Selling family home

My mother is suffering with Dementia and will require full time residential care in the near future.
Q: I am my mothers primary carer and live in the family home, will we have to sell the family home in order to fund my mothers residential care?
My mother is recieving full aged pension fortnightly and has no other income or assets
Thanks in advance for advice on this subject

Hi isaidpet
According to the government’s Centrelink website “protected person” is defined as follows: your partner or dependent child your carer who is eligible to receive an Australian Government income support payment and who has lived in your home with you for the past 2 years your close relative who is eligible to receive an Australian Government income support payment and who has lived in your home with you for the past 5 years. If your home is occupied by a protected person, it may not be counted as an asset for aged care purposes. This exemption may be lost if the protected person who has been living in the home, moves out of the home.

Hi there to all… reading through all the posts if appears a ‘protected person’ is somewhat of a very grey area of the law insofar as agecare homes. From what I can understand so far is no matter if you are or if you are not you will loose your human rights to stay in the home and get help… agecare hospital and agecare homes are like vultures and have the law all tailored to their own profit needs. It is the weak elder persons, the vunerable that are financially set upon and striped of all their rights… shocker.

Hi Mick,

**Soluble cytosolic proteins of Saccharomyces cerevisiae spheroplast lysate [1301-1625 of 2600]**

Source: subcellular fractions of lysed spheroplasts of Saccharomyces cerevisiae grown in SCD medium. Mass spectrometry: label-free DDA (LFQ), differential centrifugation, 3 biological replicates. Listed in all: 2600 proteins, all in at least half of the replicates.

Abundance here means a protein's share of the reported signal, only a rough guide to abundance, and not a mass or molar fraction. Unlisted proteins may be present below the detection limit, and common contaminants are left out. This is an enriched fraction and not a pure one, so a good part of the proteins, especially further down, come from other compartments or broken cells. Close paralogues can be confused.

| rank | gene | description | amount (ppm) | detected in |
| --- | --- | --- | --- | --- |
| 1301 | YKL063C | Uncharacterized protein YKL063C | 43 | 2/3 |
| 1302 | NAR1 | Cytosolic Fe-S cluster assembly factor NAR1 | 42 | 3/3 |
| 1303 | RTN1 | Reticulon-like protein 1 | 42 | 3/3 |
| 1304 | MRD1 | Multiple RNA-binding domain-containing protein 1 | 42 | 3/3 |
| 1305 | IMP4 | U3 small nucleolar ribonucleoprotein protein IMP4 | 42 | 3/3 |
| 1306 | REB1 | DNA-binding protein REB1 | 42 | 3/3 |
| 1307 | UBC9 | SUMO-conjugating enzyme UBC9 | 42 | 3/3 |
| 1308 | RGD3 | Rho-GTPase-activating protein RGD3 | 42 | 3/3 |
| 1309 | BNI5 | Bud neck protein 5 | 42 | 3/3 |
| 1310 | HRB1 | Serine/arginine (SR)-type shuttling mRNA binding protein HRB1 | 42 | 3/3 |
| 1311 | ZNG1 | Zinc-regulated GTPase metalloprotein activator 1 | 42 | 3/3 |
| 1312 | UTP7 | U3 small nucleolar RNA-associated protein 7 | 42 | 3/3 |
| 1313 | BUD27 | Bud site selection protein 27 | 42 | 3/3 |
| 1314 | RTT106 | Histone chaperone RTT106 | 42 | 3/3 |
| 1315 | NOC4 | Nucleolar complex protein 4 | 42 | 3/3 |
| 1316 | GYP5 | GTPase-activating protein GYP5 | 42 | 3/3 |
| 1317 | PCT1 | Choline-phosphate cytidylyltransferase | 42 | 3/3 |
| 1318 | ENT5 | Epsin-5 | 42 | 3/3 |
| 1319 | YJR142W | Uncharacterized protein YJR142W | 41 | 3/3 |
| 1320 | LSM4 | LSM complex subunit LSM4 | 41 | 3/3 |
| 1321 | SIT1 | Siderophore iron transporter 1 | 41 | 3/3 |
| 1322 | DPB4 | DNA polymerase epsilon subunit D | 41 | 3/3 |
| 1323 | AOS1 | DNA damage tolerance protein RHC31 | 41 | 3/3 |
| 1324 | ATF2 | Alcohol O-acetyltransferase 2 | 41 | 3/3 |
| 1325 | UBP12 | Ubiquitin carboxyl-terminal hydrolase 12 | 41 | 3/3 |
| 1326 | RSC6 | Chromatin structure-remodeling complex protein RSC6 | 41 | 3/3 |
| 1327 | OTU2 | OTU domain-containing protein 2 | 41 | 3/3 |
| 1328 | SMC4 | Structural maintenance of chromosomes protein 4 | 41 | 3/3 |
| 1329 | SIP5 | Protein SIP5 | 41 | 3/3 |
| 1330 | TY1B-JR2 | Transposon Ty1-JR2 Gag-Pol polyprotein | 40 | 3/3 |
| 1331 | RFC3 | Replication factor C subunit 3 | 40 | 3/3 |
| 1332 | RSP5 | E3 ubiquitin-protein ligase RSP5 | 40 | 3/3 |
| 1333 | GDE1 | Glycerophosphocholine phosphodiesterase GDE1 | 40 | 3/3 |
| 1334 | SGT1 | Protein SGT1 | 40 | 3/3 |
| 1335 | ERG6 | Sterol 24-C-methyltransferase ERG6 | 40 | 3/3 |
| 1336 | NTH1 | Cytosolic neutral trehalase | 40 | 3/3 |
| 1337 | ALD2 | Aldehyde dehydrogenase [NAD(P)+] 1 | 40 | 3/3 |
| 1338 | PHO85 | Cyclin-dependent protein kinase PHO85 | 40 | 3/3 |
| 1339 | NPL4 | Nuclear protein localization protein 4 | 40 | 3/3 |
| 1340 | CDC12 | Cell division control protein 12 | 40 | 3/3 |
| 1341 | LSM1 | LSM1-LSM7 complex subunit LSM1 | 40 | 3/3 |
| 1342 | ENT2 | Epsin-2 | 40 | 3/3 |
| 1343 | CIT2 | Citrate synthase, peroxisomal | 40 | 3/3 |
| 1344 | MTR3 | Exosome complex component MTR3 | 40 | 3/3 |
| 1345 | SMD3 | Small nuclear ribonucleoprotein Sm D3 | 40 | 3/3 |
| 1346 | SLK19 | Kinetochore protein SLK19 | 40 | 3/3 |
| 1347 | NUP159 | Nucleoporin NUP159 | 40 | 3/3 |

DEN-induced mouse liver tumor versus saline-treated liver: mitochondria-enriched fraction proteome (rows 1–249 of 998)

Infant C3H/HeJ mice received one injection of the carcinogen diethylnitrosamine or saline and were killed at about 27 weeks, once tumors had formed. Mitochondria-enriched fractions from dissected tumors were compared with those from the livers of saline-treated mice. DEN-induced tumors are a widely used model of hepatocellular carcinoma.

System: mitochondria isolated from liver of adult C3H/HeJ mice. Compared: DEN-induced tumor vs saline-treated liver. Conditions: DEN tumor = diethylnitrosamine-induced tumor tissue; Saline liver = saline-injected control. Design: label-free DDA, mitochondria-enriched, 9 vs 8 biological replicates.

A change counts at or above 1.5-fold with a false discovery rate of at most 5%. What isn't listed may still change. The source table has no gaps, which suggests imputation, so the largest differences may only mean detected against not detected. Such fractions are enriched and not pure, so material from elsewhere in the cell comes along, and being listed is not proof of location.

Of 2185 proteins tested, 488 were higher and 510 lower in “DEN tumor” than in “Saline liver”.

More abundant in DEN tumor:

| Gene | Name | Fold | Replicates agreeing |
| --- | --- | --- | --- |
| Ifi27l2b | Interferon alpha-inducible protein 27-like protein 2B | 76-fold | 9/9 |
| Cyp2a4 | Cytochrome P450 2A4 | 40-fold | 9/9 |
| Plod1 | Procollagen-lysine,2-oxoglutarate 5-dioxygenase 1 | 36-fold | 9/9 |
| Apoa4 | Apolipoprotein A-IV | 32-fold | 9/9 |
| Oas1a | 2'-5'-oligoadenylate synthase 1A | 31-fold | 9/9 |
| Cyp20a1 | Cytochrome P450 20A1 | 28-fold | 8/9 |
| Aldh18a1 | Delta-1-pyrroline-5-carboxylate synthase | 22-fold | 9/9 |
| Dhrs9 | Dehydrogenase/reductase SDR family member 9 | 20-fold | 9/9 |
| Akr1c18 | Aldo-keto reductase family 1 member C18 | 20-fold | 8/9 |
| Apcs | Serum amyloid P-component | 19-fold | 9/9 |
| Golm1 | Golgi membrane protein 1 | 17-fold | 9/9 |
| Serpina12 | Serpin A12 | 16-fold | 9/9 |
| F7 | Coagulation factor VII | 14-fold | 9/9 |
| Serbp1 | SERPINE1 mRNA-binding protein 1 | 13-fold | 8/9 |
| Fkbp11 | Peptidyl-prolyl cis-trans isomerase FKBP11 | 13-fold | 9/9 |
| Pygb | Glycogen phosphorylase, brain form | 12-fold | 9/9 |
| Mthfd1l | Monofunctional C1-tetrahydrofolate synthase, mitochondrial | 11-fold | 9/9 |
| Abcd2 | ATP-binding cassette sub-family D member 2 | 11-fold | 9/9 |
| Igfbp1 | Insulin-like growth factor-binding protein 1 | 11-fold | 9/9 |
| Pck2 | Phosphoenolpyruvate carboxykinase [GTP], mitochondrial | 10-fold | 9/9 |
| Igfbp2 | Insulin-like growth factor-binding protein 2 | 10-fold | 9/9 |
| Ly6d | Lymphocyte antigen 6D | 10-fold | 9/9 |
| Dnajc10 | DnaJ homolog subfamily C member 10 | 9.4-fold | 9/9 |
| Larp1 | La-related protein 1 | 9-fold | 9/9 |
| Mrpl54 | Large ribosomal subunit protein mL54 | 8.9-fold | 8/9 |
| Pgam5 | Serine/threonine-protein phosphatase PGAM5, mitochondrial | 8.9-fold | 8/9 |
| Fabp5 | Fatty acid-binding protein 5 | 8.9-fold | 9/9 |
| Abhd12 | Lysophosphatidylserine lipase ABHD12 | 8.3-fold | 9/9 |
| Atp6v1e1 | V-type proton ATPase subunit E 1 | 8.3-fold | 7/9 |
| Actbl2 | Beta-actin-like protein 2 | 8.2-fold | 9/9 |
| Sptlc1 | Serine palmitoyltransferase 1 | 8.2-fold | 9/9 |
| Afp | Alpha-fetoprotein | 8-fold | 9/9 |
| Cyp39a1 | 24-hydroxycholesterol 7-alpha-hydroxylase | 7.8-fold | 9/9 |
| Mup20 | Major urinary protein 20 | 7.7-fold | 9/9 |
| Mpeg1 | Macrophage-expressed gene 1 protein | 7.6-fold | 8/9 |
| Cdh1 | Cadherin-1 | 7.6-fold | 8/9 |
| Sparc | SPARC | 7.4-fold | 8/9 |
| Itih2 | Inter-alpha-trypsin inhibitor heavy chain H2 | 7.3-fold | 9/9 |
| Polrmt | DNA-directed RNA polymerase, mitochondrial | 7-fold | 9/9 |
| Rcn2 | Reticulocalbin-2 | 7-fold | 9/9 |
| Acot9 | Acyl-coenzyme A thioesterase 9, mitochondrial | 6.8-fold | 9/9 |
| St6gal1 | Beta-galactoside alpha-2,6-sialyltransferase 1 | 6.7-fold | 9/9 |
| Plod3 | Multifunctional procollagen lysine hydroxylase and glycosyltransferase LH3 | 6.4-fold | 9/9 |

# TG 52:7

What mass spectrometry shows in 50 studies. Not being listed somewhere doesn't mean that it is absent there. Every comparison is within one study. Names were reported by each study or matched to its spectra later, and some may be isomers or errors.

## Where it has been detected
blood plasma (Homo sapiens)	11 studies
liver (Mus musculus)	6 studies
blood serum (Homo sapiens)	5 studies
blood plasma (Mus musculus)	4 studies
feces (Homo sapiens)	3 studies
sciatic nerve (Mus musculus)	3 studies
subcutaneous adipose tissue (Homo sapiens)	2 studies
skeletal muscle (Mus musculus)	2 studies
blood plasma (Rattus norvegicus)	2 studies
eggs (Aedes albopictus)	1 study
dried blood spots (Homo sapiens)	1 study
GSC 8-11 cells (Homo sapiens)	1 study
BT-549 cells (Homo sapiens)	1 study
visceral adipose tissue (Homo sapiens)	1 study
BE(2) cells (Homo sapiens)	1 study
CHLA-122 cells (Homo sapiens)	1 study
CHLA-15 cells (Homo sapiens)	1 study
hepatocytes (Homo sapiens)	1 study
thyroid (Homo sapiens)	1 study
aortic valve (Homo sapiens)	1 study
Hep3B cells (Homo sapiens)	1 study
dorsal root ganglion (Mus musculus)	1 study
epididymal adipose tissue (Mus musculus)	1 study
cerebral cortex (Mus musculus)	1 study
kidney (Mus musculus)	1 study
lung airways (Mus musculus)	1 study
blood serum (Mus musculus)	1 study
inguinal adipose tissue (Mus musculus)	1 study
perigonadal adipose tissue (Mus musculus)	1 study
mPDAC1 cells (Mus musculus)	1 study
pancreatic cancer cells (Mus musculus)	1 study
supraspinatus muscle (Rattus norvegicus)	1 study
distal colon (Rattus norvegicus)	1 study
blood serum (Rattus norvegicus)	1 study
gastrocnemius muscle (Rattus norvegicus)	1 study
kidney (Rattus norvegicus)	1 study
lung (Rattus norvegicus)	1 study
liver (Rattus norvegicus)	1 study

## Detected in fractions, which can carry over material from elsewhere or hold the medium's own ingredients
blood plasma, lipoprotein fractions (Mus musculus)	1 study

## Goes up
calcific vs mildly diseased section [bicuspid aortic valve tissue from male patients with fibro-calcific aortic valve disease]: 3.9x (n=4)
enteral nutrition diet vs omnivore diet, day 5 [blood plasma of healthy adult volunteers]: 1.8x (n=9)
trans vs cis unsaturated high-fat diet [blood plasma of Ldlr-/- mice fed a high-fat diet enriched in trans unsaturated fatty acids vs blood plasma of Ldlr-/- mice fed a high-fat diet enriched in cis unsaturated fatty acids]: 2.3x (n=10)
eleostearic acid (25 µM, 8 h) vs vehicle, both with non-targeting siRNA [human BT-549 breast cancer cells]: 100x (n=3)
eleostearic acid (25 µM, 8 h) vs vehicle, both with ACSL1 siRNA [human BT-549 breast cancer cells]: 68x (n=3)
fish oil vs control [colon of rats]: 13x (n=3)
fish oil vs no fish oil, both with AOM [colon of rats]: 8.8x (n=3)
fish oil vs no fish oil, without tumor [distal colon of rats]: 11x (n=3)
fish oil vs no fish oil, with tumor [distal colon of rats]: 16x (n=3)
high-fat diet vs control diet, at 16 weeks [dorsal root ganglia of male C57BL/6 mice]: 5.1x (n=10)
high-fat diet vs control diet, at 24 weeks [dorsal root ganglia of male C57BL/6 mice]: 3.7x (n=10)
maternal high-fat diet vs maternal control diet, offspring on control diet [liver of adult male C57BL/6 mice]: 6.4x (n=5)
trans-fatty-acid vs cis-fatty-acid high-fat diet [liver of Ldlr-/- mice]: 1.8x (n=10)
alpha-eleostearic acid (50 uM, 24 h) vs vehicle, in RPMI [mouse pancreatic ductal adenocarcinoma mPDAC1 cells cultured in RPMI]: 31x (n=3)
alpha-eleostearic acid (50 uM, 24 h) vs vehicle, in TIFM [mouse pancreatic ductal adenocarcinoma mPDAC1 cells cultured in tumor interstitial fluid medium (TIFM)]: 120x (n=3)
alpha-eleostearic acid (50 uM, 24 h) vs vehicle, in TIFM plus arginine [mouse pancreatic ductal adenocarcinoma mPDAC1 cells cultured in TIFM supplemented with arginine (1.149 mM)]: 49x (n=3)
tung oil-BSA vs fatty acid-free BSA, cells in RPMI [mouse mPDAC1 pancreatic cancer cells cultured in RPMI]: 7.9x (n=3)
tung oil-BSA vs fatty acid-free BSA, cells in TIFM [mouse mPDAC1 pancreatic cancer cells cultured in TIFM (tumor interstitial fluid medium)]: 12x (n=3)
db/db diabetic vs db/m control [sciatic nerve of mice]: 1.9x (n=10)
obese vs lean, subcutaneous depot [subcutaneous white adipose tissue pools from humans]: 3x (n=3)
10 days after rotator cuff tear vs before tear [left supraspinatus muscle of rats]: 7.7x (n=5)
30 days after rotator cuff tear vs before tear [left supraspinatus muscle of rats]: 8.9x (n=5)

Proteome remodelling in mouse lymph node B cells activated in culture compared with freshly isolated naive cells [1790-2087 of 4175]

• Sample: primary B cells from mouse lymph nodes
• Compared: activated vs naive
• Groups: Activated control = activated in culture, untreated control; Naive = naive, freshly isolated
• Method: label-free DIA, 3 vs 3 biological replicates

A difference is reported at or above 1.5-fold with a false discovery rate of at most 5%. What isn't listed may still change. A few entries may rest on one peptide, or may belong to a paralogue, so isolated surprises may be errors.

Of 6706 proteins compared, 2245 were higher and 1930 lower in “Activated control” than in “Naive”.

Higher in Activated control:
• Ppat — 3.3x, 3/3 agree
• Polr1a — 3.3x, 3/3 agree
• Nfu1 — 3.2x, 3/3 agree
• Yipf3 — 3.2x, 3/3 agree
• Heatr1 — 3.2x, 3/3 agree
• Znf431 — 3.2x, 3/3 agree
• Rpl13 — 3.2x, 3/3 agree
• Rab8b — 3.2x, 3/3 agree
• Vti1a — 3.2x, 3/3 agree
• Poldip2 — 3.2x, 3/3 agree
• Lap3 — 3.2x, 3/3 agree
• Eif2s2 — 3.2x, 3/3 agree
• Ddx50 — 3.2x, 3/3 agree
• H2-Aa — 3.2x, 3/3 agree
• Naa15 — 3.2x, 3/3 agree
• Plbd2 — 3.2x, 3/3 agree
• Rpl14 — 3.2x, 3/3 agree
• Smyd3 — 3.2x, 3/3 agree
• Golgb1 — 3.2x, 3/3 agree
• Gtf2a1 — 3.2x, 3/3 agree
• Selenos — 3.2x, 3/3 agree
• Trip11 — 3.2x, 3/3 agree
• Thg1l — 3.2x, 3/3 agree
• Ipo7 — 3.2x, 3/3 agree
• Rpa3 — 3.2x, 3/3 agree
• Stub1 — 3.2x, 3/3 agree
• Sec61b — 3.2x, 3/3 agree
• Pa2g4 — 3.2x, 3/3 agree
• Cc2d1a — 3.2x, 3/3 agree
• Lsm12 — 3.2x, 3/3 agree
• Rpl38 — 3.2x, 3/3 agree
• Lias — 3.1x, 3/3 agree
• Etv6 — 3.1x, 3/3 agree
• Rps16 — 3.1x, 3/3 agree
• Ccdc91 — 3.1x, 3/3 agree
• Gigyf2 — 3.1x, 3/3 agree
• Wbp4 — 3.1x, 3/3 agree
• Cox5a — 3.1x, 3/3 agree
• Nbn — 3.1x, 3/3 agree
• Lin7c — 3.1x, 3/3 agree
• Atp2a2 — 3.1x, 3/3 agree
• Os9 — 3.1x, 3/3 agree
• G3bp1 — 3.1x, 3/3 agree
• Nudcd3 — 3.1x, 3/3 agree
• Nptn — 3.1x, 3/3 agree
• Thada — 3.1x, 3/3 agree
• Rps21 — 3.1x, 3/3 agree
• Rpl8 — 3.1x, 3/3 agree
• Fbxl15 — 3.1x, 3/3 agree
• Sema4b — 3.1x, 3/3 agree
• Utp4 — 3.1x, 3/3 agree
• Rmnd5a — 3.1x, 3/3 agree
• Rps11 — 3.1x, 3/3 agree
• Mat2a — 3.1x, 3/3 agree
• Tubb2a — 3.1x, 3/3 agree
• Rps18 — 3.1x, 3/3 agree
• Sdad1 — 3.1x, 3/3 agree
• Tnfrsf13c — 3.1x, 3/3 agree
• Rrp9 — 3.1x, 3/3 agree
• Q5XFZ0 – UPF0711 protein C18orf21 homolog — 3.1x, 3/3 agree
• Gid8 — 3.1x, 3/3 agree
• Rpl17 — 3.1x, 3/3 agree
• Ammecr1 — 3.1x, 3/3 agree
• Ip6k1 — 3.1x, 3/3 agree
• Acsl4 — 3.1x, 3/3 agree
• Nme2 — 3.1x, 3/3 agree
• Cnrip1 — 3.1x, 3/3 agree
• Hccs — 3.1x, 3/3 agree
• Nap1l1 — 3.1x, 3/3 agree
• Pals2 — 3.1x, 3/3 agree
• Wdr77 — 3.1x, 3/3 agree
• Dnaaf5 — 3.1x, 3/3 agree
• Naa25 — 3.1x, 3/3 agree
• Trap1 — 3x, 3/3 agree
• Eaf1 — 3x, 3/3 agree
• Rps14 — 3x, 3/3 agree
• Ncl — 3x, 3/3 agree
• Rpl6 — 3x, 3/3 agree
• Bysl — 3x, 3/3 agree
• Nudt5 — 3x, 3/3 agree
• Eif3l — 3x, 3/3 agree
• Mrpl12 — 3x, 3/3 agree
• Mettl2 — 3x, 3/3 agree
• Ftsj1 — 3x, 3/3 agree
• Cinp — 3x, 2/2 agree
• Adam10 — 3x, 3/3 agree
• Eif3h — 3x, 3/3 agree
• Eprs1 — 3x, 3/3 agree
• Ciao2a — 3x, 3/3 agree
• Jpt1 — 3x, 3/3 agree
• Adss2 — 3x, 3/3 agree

Yes you are correct. There is no rule that says the family home must be sold when the resident moves into aged care. However unless a “protected person” remains living in the home , the value of the home will be included in the Income and Assets assessment by Department Human Services. If you choose to keep the home it’s value is capped ( currently it is $169,079.20 as of 20 September 2019) for the purpose of the Income and Assets assessment for aged care fees and is indexed with the single rate of the Age Pension every March and September. Also it will be exempt from the Age Pension assets test for 2 years from the date the home owner moves into care. If you choose to sell the family home the full value of the home will be assessed. Depending on a persons’ financial circumstances selling the family home may impact on the means tested care fee and potentially the age pension the resident receives. If you choose to of the Age pension but assessable for the age care means tested fee. There are annual and lifetime caps on the means tested care fee for people who entered residential aged care after 1 July 2014. The maximum means tested fee an aged care home can ask you to pay each year is $27,754.52 which is capped on 20 March and 20 September each year. The maximum means tested care fees you may be asked to pay in your lifetime is $66,610.90 (also indexed March and September each year).Agedcare101 is not qualified to give financial advice. Because everyone’s circumstances are different and aged care finances are not straight forward (eg the implications of renting, not renting or selling the family home on the pension and aged care fees) we always strongly suggest you seek advice from specialist aged care financial advisers.